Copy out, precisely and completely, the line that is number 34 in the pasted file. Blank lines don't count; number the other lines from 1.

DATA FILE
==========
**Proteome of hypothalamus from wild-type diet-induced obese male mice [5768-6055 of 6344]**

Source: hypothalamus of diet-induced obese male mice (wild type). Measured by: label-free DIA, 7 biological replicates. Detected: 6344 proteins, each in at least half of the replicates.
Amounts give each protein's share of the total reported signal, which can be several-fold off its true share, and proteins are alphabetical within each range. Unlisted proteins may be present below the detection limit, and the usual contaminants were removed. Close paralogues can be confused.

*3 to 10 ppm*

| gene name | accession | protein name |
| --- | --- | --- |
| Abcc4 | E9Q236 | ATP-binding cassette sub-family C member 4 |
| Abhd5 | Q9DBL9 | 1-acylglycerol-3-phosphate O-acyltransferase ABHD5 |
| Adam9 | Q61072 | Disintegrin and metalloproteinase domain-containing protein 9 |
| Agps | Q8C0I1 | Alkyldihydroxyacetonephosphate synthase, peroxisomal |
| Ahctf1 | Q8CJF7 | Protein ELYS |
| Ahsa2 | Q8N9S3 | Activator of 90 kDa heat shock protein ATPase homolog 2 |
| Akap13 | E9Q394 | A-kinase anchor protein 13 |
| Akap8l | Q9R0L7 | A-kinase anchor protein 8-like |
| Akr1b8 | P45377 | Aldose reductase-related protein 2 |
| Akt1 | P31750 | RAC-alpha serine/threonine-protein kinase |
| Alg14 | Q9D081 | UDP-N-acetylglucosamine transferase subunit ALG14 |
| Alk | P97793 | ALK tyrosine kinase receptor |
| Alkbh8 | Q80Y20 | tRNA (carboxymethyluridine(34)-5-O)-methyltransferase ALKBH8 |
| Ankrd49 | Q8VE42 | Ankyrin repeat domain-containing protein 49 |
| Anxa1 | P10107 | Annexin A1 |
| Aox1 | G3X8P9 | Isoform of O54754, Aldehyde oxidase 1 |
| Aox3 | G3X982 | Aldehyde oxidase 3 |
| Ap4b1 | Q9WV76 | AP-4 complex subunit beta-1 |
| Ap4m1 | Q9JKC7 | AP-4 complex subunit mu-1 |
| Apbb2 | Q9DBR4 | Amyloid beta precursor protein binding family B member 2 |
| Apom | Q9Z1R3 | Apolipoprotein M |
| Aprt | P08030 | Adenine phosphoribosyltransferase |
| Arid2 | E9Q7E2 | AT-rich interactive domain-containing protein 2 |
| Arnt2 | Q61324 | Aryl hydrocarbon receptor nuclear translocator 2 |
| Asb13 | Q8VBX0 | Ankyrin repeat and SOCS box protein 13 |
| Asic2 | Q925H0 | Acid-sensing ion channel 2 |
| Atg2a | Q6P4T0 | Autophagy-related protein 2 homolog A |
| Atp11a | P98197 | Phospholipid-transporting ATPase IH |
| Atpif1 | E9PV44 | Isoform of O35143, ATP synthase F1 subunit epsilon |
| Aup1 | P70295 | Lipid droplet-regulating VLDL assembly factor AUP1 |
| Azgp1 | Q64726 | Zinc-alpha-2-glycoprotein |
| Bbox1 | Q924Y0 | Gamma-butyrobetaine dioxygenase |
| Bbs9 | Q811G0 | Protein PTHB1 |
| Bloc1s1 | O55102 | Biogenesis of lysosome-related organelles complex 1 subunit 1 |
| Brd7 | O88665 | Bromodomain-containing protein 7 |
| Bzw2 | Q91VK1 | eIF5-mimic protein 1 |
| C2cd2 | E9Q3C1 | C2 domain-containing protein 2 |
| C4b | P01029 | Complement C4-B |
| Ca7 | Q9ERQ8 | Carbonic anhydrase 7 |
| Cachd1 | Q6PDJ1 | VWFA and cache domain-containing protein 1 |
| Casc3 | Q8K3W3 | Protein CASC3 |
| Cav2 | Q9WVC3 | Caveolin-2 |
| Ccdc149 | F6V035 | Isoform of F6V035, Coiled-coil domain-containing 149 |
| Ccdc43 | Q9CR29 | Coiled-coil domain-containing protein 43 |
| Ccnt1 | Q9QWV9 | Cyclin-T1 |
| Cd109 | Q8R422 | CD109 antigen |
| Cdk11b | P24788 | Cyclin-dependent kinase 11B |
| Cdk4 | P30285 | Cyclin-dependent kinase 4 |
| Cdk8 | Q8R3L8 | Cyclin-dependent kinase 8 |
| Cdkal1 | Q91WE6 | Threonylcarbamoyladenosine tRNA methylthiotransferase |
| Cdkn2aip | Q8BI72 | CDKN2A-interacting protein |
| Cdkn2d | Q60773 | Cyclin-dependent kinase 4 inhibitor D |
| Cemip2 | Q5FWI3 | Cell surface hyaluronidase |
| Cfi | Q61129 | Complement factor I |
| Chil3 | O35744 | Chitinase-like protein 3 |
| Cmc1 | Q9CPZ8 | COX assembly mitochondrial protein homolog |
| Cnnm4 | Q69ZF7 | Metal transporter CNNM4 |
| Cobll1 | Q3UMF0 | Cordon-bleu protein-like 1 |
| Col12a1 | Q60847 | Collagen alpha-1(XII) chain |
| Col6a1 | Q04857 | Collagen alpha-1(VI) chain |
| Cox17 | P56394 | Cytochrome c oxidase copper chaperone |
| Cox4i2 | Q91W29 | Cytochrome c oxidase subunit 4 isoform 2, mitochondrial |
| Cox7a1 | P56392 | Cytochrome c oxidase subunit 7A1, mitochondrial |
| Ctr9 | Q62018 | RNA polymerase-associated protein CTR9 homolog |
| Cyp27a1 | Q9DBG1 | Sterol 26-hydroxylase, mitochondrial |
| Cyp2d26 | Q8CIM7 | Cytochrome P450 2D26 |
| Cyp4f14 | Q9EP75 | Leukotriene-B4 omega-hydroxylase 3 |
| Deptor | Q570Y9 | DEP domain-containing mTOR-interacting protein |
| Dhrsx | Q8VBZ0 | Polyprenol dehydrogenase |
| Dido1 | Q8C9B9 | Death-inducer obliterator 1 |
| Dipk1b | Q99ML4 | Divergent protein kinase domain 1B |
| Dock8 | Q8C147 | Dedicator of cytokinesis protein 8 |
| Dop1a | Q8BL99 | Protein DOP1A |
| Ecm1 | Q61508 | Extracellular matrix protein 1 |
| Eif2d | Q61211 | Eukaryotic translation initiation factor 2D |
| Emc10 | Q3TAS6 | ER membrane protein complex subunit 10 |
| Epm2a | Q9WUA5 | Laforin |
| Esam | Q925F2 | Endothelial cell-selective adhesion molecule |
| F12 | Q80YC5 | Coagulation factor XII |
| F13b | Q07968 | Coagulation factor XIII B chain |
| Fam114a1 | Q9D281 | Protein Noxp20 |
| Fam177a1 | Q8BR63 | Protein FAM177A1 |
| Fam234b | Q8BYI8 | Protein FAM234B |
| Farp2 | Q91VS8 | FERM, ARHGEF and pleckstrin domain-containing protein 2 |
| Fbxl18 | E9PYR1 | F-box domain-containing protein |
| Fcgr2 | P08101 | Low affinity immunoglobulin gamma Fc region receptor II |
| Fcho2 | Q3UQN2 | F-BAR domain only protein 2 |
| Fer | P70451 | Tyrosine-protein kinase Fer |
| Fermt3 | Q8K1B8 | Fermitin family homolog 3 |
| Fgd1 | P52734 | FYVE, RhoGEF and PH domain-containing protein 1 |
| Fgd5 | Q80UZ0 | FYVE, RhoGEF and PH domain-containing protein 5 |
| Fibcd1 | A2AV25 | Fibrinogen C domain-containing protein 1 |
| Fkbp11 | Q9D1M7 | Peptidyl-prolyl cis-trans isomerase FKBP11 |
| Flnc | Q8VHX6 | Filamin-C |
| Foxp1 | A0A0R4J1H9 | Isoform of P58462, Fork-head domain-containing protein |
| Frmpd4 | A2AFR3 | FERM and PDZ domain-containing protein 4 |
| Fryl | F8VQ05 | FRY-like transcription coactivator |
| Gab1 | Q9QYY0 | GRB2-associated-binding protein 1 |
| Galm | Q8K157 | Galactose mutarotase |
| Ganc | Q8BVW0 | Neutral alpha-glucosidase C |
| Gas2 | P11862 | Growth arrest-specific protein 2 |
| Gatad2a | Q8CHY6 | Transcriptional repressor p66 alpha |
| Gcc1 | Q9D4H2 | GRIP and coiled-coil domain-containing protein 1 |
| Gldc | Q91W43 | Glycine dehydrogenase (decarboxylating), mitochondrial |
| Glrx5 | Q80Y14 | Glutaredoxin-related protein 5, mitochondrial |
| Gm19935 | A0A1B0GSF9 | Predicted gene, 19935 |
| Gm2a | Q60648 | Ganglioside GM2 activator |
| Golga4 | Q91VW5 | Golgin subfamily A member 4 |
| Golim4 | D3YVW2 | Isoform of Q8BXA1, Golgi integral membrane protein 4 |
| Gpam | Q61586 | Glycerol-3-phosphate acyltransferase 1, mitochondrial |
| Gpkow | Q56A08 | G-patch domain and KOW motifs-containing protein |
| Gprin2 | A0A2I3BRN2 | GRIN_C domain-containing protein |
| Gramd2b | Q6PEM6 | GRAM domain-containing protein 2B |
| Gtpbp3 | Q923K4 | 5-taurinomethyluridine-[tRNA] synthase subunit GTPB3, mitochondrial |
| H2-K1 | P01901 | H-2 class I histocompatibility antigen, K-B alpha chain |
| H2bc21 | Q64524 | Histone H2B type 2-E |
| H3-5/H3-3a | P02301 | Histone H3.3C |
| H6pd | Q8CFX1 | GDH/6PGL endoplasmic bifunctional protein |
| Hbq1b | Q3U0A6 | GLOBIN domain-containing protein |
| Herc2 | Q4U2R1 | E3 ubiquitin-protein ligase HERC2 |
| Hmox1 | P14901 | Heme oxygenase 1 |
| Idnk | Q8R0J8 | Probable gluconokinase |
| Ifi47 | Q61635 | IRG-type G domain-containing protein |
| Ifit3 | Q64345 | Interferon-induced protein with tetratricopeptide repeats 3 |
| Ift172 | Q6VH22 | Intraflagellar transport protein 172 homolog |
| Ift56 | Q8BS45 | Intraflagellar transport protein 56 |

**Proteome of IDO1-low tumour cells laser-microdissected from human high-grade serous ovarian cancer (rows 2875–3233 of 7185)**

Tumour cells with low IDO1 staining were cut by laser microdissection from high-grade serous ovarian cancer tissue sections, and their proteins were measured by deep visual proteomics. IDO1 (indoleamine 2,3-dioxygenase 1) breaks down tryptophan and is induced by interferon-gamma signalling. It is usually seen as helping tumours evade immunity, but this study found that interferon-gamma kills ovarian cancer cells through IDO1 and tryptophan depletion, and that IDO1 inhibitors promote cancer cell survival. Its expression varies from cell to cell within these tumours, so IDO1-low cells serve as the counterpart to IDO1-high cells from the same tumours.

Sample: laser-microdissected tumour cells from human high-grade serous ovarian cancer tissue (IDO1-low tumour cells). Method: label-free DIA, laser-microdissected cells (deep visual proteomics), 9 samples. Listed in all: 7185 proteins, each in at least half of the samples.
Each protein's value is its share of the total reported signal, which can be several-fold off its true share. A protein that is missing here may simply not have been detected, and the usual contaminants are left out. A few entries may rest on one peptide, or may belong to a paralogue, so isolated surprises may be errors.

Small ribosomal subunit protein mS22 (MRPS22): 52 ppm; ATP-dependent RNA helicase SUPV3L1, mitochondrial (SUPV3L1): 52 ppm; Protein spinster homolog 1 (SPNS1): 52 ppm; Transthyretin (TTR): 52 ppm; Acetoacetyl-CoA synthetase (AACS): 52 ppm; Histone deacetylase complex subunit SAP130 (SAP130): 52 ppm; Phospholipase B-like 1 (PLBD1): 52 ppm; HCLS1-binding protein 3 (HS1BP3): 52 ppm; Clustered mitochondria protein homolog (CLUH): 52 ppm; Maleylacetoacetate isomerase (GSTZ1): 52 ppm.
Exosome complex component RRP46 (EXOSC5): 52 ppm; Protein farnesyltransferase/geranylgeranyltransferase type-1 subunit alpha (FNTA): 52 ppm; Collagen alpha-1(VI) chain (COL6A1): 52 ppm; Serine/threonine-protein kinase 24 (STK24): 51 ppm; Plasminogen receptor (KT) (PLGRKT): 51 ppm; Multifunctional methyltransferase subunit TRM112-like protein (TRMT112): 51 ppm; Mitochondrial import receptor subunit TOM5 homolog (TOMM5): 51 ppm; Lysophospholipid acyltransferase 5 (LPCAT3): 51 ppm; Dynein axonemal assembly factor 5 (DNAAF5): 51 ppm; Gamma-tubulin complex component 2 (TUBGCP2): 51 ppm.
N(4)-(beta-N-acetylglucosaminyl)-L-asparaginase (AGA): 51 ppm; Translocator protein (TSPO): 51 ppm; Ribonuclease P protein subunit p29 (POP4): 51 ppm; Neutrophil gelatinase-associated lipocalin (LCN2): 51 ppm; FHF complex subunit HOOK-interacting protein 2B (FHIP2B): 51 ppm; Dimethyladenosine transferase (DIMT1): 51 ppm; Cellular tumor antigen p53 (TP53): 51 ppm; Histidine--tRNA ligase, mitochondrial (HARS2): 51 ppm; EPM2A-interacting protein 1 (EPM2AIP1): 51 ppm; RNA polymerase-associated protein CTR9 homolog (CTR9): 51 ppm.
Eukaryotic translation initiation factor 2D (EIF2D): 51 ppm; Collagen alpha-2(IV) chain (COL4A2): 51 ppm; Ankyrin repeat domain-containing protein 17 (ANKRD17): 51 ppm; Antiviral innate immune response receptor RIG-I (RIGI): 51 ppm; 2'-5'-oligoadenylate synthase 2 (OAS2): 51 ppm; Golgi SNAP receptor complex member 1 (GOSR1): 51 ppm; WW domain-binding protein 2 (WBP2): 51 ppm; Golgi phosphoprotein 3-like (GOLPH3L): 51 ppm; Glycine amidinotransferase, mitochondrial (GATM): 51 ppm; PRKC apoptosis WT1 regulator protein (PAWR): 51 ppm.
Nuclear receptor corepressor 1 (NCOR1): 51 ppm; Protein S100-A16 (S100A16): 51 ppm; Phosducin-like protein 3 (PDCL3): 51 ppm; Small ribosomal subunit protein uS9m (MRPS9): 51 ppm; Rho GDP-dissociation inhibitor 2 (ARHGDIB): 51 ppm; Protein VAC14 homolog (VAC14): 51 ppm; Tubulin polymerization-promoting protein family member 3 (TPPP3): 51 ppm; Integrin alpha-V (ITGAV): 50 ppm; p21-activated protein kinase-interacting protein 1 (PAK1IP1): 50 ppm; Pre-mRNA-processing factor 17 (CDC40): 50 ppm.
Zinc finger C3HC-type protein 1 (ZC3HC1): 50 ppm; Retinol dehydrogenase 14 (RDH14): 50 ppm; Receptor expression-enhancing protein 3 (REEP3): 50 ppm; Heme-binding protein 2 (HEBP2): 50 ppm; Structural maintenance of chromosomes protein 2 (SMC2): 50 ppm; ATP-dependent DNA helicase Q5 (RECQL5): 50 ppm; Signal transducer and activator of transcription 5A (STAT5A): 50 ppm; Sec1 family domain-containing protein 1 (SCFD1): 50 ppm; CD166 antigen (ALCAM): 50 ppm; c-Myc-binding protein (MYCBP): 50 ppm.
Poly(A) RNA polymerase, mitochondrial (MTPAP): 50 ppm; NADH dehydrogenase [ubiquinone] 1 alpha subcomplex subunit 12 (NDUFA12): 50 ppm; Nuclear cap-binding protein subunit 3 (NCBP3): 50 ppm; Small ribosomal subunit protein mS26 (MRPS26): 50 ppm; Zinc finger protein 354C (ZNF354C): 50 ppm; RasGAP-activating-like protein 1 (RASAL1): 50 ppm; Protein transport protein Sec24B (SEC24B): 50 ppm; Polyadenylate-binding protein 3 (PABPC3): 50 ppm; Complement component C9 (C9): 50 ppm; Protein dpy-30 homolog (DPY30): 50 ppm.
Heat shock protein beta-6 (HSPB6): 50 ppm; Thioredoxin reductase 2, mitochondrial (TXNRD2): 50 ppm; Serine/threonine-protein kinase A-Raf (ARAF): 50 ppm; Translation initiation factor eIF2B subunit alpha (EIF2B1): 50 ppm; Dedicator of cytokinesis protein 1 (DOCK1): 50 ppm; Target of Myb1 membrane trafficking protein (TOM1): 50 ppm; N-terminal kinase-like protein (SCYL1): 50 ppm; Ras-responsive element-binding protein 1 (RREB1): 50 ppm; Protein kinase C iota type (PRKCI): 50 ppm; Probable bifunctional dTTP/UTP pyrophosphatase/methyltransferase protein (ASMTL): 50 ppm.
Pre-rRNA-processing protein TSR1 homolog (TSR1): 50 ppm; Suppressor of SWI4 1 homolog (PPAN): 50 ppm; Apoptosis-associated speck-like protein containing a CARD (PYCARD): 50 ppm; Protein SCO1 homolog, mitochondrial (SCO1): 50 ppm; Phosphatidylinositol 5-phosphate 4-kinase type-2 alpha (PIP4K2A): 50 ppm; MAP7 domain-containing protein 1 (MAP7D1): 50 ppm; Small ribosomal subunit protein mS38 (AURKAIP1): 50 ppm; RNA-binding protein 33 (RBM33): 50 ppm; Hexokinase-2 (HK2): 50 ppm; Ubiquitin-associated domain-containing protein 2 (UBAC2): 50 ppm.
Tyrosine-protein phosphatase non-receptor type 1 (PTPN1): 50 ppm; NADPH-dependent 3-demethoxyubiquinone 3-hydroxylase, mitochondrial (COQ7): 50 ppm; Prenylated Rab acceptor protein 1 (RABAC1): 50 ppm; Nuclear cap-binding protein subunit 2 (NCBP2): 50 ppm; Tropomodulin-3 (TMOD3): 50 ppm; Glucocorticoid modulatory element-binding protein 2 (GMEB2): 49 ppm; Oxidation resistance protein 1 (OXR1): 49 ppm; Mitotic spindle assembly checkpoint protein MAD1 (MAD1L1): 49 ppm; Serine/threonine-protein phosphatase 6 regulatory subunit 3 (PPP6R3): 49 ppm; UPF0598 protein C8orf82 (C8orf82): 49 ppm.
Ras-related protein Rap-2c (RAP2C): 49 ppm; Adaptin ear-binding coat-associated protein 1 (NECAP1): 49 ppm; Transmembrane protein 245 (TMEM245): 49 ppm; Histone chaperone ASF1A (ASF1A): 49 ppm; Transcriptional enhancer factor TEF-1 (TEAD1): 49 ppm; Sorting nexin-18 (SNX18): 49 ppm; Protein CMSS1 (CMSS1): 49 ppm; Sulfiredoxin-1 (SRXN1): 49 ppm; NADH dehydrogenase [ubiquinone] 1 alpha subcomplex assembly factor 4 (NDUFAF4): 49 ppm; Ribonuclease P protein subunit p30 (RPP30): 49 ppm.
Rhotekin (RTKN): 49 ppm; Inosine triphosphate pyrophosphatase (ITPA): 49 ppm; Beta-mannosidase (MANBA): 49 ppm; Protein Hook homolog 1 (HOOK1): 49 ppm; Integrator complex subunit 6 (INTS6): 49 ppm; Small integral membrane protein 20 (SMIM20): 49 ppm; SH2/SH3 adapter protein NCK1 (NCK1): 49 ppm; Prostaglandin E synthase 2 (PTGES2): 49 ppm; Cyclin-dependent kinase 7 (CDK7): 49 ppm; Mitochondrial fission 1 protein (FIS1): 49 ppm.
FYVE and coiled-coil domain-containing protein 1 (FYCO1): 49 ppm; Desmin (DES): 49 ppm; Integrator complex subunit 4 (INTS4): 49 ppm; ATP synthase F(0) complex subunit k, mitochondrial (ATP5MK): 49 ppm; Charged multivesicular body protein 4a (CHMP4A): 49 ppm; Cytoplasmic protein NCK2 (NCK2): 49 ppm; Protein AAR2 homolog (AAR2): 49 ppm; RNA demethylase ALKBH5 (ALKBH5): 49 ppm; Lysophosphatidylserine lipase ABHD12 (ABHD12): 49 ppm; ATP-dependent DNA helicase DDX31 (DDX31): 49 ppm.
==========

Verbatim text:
| Atp11a | P98197 | Phospholipid-transporting ATPase IH |